|A Mamas and Papas tribute band|
Lately the tributes have been to the likes of the Mamas and the Papas, ABBA and Louis Armstrong. I confess to once attending a tribute to Jimmy Buffett, not in Largo but back in Ohio, but as a rule I avoid tribute bands. When I want to hear ABBA, I put on an ABBA album. I'm not interested in paying money to hear somebody else pretending to be ABBA.
I feel much the same way about what I think of as tribute writers, those people who, after the deaths of popular authors, continue writing books in the same style and using the same characters. The other day at Barnes & Noble I noticed Robert B. Parker's Bull River by Robert Knott and Robert Ludlum's The Arctic Event by James H. Cobb on the shelves. There are still plenty of Parker and Ludlum novels I have yet to read. Why would I want to read these imitations?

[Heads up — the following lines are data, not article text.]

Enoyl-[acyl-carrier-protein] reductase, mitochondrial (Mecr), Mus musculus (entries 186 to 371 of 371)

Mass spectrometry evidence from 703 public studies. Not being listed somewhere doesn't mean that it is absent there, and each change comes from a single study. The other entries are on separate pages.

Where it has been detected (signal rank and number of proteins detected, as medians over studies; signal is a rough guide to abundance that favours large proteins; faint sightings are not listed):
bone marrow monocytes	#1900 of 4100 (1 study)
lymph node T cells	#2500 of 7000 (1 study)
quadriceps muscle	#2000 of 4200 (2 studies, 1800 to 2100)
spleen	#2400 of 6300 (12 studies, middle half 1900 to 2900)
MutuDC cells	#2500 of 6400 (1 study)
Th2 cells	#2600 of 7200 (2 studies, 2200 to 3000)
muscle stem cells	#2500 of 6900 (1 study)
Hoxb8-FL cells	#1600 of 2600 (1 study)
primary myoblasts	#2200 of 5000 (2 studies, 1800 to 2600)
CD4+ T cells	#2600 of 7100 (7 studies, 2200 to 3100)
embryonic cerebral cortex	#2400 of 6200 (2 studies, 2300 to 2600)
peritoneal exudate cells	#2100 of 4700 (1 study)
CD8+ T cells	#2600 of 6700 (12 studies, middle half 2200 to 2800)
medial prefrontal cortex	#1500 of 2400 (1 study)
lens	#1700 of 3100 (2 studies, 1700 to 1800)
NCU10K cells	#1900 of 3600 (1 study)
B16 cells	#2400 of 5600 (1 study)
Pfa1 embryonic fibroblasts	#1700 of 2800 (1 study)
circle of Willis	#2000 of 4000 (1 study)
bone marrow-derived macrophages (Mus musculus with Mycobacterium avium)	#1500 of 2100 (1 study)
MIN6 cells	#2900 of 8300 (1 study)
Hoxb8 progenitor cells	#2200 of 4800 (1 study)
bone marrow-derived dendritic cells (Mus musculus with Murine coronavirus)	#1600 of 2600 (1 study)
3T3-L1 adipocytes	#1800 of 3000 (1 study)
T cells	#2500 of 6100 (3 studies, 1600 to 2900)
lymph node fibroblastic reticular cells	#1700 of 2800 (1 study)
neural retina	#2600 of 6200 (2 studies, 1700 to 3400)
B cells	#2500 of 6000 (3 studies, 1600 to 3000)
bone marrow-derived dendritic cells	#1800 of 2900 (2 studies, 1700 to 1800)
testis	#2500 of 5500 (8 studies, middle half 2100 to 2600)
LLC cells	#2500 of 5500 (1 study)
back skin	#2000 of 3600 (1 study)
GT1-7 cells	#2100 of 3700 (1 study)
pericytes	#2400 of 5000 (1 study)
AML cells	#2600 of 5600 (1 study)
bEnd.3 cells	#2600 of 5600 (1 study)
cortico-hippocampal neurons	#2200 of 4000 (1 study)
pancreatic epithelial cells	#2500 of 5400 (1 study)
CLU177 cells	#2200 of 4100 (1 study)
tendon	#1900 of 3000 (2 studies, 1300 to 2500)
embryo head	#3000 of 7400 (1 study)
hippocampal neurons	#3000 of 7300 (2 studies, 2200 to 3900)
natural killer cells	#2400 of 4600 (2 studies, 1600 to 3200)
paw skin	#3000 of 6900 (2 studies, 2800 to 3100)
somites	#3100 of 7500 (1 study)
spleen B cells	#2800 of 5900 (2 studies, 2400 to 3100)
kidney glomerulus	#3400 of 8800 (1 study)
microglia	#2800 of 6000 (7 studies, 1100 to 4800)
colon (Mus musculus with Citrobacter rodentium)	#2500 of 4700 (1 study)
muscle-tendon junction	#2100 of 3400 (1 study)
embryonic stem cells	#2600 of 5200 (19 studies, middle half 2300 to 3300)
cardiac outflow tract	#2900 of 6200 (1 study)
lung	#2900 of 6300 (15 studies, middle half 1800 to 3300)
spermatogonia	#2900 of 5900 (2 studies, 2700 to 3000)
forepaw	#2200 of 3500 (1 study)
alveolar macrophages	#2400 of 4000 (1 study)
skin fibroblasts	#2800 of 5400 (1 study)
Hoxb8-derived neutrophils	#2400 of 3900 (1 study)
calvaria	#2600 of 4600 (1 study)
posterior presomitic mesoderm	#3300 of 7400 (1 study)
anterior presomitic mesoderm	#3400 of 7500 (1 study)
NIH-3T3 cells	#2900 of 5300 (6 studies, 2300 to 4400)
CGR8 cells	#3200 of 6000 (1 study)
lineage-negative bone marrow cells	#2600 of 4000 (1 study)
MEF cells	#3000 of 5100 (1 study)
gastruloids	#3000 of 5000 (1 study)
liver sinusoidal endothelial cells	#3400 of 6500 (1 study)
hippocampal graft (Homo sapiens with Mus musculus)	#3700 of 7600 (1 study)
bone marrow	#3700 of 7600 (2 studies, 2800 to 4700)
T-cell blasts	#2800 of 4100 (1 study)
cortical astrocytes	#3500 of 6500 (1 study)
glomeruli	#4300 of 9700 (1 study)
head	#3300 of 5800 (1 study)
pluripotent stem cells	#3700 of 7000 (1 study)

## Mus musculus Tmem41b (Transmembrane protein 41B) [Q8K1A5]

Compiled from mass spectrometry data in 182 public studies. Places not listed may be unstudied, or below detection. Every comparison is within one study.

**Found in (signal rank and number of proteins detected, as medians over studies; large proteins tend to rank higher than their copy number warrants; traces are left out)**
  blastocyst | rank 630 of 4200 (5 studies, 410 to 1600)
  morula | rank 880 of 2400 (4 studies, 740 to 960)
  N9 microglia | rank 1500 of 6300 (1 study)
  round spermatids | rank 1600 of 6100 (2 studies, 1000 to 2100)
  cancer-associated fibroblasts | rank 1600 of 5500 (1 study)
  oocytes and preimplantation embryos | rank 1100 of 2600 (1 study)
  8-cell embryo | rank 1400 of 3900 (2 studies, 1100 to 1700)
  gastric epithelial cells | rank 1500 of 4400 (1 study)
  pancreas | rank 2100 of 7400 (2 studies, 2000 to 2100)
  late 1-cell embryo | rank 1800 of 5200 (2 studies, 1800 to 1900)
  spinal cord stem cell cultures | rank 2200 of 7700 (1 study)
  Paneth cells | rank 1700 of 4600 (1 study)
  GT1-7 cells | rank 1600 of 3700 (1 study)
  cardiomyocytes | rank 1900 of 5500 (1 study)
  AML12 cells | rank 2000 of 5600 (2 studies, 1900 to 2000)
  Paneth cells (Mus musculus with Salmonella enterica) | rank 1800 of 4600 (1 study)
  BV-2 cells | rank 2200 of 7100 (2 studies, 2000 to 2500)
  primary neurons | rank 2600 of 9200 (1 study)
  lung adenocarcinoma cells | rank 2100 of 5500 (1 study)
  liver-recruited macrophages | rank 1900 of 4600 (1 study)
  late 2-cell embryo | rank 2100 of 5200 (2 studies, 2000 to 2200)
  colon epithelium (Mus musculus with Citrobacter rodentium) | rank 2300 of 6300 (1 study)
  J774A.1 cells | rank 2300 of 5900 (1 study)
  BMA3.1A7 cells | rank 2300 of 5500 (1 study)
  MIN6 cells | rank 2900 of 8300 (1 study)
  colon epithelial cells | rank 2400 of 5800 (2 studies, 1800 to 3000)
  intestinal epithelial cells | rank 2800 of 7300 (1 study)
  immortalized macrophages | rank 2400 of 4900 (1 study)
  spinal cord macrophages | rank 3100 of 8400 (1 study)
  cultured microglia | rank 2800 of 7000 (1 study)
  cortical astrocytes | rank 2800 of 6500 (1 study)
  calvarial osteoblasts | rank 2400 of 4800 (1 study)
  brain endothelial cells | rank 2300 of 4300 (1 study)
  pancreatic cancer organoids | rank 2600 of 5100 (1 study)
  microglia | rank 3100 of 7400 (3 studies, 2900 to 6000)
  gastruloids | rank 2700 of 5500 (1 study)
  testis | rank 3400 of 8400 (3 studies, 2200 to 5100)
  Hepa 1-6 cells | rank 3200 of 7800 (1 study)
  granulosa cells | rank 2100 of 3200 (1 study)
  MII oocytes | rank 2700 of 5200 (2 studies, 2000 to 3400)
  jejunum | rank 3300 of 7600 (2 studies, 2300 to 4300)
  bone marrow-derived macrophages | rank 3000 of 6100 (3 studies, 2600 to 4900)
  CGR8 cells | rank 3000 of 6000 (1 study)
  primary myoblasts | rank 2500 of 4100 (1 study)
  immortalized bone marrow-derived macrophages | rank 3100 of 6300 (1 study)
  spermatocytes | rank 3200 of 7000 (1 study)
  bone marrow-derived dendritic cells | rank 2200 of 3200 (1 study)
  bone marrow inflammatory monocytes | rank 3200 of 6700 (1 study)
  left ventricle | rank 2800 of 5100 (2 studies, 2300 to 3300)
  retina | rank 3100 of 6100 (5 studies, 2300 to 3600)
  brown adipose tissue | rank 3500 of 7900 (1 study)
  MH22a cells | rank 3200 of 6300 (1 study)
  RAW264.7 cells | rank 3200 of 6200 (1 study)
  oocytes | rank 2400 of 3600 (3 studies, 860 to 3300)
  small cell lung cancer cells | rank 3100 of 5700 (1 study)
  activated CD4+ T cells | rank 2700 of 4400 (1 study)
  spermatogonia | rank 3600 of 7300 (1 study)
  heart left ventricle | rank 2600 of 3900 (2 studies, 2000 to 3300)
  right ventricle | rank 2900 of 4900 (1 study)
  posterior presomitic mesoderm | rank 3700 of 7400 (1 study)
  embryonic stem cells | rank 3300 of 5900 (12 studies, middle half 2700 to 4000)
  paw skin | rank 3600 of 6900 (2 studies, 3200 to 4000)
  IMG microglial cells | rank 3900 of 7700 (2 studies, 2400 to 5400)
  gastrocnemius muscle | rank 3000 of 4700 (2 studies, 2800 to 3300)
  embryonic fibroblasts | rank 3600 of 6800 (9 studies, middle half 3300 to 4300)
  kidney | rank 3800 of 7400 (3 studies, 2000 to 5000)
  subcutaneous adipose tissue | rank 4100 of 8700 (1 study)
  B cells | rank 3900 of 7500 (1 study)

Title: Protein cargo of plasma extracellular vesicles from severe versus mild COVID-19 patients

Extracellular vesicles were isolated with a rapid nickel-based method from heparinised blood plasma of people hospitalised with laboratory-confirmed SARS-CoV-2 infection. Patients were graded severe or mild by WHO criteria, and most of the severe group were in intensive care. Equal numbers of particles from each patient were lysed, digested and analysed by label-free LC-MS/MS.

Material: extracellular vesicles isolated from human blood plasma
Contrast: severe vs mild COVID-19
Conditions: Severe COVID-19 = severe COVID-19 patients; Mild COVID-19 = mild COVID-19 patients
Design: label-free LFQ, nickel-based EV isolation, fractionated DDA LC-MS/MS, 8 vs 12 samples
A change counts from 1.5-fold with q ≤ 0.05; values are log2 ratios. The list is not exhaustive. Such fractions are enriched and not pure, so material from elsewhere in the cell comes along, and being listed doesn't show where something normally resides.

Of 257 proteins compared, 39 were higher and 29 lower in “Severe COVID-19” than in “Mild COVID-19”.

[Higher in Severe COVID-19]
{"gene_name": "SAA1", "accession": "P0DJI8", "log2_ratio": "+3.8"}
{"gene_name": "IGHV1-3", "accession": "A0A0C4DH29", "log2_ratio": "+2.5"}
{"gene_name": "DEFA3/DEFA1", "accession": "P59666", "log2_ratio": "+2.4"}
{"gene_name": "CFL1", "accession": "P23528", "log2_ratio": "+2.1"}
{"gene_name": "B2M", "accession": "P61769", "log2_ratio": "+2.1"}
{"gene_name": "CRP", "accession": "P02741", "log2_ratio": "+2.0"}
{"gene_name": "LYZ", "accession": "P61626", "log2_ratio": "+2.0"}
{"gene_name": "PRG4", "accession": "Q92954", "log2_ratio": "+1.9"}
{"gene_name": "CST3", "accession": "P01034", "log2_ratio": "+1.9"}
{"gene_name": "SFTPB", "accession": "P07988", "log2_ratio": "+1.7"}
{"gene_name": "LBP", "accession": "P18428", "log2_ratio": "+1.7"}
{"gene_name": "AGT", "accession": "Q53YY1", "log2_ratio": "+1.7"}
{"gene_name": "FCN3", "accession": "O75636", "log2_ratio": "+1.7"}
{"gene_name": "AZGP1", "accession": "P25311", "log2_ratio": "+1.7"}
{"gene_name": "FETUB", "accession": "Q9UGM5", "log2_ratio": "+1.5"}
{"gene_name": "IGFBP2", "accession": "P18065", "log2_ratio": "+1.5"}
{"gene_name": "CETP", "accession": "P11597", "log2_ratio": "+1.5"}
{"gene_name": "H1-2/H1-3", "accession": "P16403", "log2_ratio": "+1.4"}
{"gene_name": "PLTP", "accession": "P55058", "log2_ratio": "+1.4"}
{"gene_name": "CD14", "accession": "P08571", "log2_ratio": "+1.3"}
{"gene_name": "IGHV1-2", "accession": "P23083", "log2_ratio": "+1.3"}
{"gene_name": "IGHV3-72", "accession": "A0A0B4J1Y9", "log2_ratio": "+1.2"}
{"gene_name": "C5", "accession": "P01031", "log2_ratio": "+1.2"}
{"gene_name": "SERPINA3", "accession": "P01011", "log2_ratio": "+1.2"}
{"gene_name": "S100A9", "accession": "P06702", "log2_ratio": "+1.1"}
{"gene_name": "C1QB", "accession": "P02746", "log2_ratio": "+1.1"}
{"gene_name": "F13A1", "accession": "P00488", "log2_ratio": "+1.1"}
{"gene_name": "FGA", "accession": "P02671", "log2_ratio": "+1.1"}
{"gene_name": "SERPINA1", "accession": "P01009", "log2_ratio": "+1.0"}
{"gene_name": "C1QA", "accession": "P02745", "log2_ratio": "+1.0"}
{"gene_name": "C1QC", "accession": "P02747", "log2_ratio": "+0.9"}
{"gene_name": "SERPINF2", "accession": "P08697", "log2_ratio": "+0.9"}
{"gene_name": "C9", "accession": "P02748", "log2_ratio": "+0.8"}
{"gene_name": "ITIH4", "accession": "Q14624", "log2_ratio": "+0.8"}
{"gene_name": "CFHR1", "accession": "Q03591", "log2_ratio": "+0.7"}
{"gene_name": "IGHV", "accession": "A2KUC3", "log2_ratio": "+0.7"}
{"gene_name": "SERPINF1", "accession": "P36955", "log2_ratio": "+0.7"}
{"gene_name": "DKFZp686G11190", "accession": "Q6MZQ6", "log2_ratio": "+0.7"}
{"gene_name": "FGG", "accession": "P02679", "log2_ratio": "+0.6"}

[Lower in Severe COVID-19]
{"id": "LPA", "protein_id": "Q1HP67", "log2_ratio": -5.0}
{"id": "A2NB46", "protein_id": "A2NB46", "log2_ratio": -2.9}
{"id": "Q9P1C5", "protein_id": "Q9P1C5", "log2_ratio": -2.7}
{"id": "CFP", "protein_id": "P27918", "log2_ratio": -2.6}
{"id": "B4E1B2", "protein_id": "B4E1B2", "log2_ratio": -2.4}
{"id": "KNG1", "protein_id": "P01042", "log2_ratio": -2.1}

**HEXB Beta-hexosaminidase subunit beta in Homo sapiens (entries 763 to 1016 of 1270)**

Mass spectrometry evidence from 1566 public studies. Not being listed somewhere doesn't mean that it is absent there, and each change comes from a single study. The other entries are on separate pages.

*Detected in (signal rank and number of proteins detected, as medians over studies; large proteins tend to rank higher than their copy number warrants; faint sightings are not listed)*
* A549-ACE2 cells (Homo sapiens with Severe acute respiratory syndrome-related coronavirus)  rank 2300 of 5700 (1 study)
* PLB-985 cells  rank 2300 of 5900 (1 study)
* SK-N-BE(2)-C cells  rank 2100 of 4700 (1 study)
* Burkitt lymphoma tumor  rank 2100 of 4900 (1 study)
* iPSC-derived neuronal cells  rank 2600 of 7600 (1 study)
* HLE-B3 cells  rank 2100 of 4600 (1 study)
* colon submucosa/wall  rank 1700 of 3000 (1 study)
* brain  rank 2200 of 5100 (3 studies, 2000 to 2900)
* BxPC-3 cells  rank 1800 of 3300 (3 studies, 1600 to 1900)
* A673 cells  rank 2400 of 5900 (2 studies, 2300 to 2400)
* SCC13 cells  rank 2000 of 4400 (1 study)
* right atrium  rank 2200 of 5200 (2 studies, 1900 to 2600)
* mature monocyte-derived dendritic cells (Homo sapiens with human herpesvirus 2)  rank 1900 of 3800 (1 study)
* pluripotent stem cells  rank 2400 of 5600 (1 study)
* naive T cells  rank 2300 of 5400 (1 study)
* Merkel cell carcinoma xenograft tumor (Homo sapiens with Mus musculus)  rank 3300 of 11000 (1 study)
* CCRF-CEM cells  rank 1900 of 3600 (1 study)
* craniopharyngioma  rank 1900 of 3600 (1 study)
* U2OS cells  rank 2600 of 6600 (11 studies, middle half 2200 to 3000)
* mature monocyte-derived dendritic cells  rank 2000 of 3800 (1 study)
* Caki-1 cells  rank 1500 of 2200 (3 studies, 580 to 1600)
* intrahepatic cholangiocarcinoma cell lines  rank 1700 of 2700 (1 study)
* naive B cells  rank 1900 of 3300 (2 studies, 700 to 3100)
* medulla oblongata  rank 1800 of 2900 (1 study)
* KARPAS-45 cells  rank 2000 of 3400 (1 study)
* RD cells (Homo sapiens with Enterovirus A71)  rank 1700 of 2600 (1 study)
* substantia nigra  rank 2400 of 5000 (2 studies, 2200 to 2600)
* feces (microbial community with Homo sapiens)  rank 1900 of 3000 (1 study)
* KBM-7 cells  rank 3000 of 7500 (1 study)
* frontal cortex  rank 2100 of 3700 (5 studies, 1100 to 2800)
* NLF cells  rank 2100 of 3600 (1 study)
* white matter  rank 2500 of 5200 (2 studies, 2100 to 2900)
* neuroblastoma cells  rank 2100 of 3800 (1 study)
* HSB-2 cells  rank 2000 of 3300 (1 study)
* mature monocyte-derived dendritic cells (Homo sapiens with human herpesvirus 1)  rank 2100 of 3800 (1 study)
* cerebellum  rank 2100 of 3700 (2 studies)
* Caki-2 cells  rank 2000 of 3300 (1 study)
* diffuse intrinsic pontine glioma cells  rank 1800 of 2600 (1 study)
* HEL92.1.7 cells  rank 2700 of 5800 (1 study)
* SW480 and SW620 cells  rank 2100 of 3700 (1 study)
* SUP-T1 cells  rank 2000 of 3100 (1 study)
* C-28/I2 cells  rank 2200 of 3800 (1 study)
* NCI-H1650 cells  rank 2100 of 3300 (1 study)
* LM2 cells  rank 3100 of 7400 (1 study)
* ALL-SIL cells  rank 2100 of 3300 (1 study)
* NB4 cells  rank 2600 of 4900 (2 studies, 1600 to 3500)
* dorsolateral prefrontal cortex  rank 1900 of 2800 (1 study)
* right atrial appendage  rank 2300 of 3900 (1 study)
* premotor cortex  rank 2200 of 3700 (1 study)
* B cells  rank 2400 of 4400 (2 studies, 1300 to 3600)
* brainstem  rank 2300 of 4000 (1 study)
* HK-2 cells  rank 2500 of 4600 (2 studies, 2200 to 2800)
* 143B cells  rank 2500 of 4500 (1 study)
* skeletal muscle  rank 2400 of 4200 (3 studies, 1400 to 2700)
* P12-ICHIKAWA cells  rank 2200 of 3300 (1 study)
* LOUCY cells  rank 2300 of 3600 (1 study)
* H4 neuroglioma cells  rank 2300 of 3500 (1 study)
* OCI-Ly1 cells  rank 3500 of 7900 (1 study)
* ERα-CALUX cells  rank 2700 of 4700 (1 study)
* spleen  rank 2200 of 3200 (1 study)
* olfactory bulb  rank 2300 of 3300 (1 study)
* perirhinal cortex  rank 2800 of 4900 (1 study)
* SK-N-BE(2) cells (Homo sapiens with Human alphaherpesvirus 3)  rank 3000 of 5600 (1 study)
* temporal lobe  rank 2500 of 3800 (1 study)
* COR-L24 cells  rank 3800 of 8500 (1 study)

In a way, these "tribute novels" don't really pay tribute to dead authors at all. If Robert Knott and James H. Cobb, among others, can write like Robert B. Parker and Robert Ludlum, then maybe what Parker and Ludlum did wasn't so special after all. Maybe any competent writer could have written the same books.
Why would quality writers like Faulks and Winegardner stoop to writing tribute novels? Probably for the same reason William Faulkner wrote Hollywood screenplays. Serious novels usually don't make all that much money.
Undoubtedly there have been more Sherlock Holmes stories written by writers other than Sir Arthur Conan Doyle than were ever written by him. Do they really pay tribute to Doyle and Holmes, or are they, like the various tribute bands, just trying to cash in on somebody else's success?